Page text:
Monday, April 30, 2012

Albi in Spring

We're nearing the ninth anniversary of our "gotcha" day with Albi, the day we adopted her from a dog / animal shelter in Bonn, Germany. She's more than 15 years old (we mark her birthday at Christmas) and doing amazingly well.

I really don't understand why people are so adverse to adopting mature dogs. Albi was 6 1/2 when we got her, and though there were some rough patches at first, she's been about as low-maintenance of a dog as they come, even now.

Albi went blind a few months ago. But we still walk every morning and every evening. She still sometimes picks up a toy and wants to play for just a few, brief minutes (a very gentle form of tug-o-war). I'm stunned at how easy having a blind dog has been for us. I credit some of that to us being very in tune with what she needs - we know our dog, and that knowledge is paying off now that she needs us to be her seeing-eyed-people.

Her day goes like this: she wakes up anytime between 7 and 9 a.m., though sometimes I have to go back to our bedroom and wake her up. When I hear her in the hallway, I walk back to her and guide her to the back door of our house and then out into the backyard, and then watch her while she empties her bladder and does a bit of exploring. Then I guide her back inside, usually to her water bowl. And from there, I leave her alone - she can wander around well enough to decide what she where she wants to go - which is usually the living room, to sleep for a while more until I'm ready to take her for a morning walk.

Albi's not that interested in other dogs that approach her. She knows all the dogs in the neighborhood from her seeing days, and is her usual, patient/uninterested self around them. She still doesn't tolerate dogs in her house - she snapped at sweet Brandy, the boxer from across the street I dog sat one weekend, when I dared to let her in the house with us. Brandy, being such a sweetie, still greets Albi when we're out and about like it's the greatest thing EVER that she's meeting up with us.

After about half a mile of walking, where I steer her away from stop sign poles and other hazards, we head back home, where Albi is in such a rush to get to the kitchen to eat that she'll bang into everything on the way if I don't hold her back. You know that scene from The Miracle Worker when Annie Sullivan puts the plate of food under Helen's nose and Helen becomes totally focused on such? That's what meal time is like with Albi - very intense, with a nose in the air that shall NOT be denied.

After she finishes her meal, I drop three or four dog treat pieces around the kitchen, and Albi spends a few minutes desperately trying to find them. I know that sounds cruel, but it's actually fabulous mental stimulation for her. She's soooo food focused now, something she's never ever been, and when I'm cooking in the kitchen, she channels Buster and is continually underfoot, trying to find anything that might drop. She's never been this way! The upside is that I no longer have to mix anything in with her dry food, and I don't have to buy her the ultra expensive special order dog food she ate exclusively for so long - she devours each meal regardless of what it is.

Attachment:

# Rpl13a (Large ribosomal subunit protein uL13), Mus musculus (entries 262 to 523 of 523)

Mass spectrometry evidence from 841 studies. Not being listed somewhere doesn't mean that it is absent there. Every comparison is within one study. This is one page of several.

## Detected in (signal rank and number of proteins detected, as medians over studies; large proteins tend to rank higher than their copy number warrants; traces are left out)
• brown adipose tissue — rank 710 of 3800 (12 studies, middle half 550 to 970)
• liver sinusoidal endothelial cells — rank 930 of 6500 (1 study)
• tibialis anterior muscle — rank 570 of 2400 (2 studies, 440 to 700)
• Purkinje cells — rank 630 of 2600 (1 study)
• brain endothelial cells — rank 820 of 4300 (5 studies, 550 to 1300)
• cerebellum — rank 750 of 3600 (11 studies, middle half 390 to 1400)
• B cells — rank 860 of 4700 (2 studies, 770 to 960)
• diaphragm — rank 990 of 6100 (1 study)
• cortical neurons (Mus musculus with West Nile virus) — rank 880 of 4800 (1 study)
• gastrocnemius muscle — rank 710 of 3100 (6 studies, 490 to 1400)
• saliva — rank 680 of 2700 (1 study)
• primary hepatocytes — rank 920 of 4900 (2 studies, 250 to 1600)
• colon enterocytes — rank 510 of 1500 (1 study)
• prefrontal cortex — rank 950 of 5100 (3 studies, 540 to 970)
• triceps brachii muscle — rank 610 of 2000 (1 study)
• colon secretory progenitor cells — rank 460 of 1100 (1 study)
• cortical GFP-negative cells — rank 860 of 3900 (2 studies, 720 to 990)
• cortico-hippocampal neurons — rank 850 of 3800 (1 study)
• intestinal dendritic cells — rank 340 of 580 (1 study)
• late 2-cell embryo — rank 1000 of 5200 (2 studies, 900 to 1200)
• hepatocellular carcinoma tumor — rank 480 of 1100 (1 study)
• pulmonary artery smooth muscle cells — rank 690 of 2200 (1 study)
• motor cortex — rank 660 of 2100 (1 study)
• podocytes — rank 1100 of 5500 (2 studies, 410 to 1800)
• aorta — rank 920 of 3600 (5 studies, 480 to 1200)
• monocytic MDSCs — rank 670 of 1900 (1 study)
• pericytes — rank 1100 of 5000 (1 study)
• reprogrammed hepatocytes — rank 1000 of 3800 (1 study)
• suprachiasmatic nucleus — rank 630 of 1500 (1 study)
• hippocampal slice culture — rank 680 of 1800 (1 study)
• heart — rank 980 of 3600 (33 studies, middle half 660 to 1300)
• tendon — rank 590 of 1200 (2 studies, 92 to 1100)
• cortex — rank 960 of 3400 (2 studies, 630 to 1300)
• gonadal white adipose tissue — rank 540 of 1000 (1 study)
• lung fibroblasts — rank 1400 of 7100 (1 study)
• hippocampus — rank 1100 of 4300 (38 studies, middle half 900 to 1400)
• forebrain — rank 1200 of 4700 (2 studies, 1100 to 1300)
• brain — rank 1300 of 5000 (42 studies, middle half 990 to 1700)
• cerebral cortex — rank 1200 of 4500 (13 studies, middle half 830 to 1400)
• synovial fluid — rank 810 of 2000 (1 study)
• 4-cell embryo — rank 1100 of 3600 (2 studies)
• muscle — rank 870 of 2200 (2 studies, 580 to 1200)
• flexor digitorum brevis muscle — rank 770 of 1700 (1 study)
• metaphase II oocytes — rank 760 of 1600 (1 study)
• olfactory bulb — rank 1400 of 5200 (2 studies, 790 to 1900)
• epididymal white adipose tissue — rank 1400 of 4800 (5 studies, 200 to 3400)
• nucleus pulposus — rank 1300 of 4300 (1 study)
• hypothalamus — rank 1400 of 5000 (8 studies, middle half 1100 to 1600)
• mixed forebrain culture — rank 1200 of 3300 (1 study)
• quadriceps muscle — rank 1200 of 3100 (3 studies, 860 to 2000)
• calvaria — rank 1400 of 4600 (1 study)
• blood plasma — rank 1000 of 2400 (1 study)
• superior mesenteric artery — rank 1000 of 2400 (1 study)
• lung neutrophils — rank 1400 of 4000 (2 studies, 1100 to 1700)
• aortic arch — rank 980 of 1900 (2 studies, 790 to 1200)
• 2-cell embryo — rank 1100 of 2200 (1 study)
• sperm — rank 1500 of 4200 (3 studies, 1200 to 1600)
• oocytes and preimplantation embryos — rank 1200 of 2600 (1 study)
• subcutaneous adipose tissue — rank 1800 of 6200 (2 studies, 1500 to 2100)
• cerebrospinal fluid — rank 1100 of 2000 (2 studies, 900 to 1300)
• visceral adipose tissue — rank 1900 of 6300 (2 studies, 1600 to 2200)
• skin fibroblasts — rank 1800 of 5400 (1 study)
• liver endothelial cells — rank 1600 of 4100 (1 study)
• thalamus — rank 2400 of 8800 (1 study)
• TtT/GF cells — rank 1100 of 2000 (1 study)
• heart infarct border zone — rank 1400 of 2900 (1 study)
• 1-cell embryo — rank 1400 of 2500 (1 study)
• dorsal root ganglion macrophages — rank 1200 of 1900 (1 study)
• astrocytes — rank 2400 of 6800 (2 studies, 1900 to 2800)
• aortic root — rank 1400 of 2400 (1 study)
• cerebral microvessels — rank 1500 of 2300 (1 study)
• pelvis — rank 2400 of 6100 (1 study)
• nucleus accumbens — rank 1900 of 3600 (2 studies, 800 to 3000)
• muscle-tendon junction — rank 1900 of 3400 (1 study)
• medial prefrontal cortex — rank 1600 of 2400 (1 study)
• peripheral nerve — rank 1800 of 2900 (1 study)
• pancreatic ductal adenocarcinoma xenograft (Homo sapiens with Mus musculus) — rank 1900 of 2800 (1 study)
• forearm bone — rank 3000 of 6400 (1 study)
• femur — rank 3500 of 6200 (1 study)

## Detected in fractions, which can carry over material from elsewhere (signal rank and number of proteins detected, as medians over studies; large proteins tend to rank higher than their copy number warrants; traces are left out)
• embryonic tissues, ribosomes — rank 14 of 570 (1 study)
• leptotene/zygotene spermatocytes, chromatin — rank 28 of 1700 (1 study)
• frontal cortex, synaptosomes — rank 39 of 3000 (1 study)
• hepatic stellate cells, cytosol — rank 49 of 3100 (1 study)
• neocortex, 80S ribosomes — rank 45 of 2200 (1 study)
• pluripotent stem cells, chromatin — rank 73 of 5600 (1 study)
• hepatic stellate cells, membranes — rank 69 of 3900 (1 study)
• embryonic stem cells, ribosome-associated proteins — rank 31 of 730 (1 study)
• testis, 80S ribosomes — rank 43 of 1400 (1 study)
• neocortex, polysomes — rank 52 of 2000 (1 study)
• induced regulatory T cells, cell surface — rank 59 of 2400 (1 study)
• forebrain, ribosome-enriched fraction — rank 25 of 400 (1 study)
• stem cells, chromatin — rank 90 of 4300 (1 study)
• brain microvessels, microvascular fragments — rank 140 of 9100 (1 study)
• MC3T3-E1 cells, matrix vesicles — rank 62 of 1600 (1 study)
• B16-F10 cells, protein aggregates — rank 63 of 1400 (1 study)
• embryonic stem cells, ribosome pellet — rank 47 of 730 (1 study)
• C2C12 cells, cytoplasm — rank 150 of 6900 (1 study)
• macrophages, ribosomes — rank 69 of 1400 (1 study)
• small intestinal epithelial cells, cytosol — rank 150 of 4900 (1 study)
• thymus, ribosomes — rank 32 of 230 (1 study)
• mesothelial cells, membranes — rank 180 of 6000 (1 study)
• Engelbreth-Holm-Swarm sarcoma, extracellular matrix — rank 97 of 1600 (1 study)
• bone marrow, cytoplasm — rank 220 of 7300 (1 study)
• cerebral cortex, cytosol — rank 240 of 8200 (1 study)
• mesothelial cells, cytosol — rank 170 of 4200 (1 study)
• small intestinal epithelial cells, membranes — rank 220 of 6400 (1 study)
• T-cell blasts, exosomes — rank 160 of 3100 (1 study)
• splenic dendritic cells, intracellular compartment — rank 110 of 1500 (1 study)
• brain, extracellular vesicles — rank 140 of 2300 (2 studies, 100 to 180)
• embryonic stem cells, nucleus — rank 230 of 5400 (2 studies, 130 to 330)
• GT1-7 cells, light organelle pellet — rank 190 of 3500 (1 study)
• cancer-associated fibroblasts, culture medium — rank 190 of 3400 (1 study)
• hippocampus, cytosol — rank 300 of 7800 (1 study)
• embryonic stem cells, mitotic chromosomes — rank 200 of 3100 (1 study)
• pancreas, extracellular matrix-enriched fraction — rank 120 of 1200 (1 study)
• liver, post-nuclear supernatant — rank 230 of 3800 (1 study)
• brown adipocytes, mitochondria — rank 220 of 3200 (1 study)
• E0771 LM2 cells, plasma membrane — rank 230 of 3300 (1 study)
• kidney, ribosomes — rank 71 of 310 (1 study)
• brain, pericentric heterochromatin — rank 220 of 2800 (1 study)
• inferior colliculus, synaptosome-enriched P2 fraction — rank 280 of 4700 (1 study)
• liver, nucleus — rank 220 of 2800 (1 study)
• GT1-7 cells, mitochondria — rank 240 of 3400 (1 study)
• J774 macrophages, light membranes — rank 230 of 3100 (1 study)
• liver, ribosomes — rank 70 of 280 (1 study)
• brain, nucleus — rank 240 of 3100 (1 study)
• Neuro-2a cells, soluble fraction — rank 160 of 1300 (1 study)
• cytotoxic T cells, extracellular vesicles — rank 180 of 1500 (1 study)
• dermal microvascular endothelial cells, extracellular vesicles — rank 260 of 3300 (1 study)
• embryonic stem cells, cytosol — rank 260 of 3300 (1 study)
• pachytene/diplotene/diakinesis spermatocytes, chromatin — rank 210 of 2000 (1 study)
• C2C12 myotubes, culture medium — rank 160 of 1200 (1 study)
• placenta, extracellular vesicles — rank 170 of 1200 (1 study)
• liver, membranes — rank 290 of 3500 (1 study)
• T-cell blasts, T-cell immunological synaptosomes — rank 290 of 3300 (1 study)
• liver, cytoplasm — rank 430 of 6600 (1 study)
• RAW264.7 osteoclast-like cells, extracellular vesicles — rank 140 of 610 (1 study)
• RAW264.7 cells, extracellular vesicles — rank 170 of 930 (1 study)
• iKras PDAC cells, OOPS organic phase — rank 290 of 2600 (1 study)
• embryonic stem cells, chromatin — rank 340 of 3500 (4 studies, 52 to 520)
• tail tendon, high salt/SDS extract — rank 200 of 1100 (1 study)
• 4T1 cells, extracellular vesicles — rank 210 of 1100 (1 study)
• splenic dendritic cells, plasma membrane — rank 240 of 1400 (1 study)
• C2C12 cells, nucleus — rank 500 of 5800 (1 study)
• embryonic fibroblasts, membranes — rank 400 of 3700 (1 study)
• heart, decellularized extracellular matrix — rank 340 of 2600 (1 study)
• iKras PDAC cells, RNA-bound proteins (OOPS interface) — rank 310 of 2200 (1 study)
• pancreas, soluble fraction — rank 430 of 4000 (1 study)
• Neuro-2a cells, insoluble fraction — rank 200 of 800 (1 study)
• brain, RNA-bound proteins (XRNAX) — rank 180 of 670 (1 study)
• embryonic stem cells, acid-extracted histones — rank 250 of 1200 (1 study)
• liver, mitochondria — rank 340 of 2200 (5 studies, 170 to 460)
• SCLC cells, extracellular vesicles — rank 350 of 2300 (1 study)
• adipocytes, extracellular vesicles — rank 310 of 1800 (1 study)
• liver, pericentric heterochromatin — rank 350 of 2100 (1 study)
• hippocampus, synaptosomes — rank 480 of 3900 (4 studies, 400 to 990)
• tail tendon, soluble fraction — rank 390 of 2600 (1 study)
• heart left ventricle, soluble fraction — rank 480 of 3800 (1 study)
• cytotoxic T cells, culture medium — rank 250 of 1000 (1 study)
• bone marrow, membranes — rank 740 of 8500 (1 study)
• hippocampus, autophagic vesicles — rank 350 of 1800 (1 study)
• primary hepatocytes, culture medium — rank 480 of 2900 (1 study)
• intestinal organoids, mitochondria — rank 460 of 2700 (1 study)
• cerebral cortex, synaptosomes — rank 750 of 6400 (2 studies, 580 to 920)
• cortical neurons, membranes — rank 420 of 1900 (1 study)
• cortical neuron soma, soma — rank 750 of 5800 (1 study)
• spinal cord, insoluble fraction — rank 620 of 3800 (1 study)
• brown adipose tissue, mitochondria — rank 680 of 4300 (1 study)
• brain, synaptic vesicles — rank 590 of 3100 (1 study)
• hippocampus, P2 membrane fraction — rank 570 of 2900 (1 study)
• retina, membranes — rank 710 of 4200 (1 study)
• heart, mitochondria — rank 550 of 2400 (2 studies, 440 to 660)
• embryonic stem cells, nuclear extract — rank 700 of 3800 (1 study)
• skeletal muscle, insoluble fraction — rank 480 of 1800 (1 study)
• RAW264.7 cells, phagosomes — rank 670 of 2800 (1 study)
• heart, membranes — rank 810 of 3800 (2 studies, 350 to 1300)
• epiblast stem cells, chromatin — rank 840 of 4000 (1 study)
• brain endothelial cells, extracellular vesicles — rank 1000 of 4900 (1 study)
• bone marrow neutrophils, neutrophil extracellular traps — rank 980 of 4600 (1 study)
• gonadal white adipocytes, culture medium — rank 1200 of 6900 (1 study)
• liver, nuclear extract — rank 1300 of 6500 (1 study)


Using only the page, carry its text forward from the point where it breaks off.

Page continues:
During the day, she sleeps in different places in the house. We keep all the bedroom and bathroom doors closed, because she has gotten lost a few times. Sometimes I have to lead her to her day bed here in the living room, because she can't find it. I turn the radio on before I leave to go anywhere - sometimes, it keeps her from knowing I've left, but mostly, I've noticed she really does prefer some noise happening somewhere.

At around 8 p.m., she stands up and... just stands there. It's the take-me-to-bed-now stand. So Stefan or I lead her to her water bowl, swishing the water around so she can hear it, and saying, "Wasser, wasser" (German word for water). And after about 100 laps (not kidding), one of us walks her to our bedroom, to her bed there. And she pretty much sleeps through the night, though sometimes, she wakes up and pants for a bit. If she doesn't do the take-me-to-bed stand, then we go to bed without her, and almost always, I get woken up by the sound of clickity-clack on the floors - she knows her walking will wake me up and I'll come get her.

We've had four bathroom incidents in the last four months - I won't get into details, but all were my fault because I wasn't paying attention well enough during our walks and to the schedule she needs. That's been remedied, and there's been no problems since I started being more mindful.

Yes, we leave her alone for the day. She seems to be just fine with that. We have a motorcycle camping trip planned for May, and it's going to require three visits from a dog sitter each day, rather than two - but the visits will be MUCH shorter, since the walks are so much shorter, and she doesn't have to have her food prepared in any special way anymore. I worry only about the night - I know she likes hearing us and smelling us, and I wonder what that will be like for two nights without us. I'm just glad I have a really great neighbor across the street that I know will check on her each night. 

Soooo glad we don't have stairs....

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